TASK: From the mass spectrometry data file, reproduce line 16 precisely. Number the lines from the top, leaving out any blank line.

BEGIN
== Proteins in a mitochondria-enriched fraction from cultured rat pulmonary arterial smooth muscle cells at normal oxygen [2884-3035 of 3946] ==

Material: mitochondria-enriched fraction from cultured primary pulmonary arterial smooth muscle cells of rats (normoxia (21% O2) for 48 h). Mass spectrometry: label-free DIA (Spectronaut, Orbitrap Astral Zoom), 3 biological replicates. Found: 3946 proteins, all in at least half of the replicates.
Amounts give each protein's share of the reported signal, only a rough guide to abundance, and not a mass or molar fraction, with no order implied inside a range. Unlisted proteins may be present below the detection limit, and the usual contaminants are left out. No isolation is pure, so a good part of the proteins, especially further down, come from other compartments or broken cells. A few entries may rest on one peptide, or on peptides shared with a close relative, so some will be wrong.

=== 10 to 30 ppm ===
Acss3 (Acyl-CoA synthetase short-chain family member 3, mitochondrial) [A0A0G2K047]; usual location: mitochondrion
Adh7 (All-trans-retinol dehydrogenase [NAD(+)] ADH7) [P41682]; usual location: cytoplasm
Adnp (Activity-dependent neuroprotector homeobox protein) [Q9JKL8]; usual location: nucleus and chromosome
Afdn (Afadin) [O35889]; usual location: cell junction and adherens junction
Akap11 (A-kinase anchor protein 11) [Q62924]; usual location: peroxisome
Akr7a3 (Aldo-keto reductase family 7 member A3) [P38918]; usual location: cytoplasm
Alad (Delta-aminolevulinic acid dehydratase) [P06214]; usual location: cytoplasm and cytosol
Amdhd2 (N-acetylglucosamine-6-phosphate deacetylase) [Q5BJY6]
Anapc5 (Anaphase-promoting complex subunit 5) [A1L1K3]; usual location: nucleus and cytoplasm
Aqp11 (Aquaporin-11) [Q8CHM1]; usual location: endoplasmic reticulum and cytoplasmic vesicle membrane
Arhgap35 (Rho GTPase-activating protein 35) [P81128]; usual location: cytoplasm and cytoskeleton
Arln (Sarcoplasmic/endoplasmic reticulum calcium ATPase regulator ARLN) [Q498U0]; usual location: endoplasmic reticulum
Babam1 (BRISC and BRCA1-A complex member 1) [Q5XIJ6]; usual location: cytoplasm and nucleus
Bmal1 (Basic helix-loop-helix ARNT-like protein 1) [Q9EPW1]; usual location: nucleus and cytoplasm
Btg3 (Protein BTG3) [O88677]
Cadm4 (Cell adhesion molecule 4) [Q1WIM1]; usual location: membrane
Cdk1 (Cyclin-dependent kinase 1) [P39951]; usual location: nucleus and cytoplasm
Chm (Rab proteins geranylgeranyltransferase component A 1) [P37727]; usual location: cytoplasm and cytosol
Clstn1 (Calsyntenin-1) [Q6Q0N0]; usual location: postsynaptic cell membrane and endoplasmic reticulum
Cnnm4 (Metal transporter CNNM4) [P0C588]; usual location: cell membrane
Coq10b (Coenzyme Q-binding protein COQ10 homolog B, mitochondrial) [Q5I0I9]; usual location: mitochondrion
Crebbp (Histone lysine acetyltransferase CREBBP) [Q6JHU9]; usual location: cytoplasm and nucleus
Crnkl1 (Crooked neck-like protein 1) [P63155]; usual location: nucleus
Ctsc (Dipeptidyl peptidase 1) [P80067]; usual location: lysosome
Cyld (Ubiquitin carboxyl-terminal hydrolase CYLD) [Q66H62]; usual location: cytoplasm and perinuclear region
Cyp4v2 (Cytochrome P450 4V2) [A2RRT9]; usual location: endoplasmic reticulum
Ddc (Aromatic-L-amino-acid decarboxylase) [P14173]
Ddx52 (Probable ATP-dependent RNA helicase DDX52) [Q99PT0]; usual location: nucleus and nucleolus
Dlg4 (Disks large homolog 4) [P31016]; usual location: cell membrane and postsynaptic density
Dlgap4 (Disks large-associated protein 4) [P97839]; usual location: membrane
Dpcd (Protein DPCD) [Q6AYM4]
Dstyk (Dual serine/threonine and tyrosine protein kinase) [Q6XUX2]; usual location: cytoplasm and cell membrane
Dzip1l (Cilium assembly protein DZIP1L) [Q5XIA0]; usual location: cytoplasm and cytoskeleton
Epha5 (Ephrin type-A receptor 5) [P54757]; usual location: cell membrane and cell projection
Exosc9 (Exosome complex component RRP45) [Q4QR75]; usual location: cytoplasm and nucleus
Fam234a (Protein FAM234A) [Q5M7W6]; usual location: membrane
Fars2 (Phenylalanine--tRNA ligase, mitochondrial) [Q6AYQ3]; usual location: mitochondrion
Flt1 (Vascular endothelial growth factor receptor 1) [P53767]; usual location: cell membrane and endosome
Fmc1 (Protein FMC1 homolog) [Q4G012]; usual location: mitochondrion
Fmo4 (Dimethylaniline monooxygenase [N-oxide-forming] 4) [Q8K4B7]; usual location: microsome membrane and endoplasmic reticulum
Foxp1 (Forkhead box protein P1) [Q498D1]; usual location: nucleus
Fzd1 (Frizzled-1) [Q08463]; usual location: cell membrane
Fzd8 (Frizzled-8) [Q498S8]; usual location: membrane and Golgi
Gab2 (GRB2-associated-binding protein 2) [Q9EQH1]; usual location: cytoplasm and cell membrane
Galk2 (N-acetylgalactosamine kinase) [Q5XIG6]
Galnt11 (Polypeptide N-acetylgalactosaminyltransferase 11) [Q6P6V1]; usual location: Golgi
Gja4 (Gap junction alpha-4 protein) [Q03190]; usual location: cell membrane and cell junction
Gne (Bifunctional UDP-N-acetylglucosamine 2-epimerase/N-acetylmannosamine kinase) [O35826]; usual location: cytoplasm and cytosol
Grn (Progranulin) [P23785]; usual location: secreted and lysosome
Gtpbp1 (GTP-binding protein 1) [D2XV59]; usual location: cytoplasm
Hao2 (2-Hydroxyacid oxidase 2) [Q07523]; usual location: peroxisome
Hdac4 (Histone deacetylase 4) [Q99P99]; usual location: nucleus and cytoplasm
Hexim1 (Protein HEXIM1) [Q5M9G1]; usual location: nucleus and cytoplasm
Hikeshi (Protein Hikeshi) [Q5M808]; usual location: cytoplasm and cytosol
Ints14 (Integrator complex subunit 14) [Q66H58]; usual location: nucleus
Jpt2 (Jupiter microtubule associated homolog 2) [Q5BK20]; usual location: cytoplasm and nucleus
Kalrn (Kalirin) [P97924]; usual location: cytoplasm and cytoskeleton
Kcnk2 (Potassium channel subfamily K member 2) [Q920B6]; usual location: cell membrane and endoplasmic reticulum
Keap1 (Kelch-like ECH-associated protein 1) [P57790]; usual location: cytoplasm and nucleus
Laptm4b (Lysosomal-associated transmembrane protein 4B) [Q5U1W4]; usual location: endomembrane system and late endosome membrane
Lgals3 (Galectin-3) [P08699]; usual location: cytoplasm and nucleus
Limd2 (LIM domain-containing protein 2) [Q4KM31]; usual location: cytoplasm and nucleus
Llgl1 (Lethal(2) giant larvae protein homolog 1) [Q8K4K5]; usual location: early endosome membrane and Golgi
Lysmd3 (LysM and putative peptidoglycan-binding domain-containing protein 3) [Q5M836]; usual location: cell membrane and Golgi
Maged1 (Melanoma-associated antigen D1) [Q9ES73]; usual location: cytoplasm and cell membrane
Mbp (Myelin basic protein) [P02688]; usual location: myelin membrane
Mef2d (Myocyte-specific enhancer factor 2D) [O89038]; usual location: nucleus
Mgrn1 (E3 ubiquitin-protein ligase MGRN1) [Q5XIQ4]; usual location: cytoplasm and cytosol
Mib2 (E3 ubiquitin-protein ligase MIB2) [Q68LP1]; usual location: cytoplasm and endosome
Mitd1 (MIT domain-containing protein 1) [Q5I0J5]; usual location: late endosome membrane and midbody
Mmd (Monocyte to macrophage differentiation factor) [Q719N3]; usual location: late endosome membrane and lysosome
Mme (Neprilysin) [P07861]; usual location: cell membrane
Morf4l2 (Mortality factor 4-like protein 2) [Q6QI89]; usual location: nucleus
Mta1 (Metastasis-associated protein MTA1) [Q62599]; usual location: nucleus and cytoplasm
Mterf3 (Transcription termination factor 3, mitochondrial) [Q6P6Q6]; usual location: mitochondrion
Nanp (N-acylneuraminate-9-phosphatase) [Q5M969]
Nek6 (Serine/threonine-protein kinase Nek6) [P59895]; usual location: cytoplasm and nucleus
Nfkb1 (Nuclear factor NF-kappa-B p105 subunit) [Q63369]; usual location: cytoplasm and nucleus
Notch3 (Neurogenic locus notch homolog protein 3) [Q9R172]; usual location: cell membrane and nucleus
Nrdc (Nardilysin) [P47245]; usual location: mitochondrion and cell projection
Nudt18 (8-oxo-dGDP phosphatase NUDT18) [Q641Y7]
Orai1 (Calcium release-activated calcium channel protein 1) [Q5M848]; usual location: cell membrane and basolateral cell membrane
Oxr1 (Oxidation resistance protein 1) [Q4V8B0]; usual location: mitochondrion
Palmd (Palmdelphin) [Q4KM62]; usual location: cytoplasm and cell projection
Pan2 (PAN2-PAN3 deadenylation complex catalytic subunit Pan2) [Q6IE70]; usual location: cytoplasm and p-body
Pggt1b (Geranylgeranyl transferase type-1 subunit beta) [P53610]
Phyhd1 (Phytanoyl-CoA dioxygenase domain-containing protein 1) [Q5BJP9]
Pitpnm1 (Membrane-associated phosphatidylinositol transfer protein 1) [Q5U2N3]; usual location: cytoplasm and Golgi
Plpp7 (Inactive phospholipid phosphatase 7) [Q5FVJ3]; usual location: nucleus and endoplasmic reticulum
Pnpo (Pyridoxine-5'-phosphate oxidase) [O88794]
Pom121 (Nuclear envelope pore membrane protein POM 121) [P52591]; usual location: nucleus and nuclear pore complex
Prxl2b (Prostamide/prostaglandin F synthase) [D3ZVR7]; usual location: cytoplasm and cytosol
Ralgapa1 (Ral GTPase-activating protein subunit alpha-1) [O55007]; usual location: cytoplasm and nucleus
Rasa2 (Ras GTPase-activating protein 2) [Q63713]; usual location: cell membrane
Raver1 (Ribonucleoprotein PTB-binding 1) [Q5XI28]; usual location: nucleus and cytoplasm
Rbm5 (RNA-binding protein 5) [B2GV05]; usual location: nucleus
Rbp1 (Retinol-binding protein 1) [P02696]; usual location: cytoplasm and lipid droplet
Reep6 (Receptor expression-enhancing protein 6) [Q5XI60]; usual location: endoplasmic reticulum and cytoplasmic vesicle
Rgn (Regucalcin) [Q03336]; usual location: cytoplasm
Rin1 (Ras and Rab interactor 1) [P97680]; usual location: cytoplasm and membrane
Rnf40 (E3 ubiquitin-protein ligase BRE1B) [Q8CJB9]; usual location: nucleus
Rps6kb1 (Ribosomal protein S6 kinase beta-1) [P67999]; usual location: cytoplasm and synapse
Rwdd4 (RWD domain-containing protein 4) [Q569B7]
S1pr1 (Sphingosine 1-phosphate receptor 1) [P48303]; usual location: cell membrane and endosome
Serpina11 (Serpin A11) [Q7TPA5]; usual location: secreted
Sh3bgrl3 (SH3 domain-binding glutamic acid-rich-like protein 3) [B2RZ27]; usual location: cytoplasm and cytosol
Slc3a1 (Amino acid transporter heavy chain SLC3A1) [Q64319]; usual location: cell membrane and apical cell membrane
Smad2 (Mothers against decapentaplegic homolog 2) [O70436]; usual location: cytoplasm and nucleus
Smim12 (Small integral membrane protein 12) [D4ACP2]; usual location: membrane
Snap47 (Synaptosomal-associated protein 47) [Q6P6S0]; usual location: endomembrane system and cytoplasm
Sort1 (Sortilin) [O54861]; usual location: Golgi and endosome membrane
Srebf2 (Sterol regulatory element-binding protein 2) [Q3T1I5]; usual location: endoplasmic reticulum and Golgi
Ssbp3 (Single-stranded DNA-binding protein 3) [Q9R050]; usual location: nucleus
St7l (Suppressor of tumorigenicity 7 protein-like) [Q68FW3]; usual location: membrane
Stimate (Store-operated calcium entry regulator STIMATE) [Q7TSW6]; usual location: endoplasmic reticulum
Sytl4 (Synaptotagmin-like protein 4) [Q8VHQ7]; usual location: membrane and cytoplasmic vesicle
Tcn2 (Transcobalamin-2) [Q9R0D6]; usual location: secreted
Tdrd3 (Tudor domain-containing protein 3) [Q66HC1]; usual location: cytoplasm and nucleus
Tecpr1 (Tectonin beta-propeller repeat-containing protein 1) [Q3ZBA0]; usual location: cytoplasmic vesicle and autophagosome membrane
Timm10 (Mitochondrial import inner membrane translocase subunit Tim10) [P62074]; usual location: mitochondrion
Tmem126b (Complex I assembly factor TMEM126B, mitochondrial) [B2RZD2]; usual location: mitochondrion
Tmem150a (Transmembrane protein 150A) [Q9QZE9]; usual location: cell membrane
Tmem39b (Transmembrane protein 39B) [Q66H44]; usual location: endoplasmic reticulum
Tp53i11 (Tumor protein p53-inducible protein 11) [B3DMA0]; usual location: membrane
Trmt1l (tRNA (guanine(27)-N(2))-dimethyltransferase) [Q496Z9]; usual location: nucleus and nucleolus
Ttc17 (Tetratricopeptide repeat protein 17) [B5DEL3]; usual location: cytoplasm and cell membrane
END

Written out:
Arln (Sarcoplasmic/endoplasmic reticulum calcium ATPase regulator ARLN) [Q498U0]; usual location: endoplasmic reticulum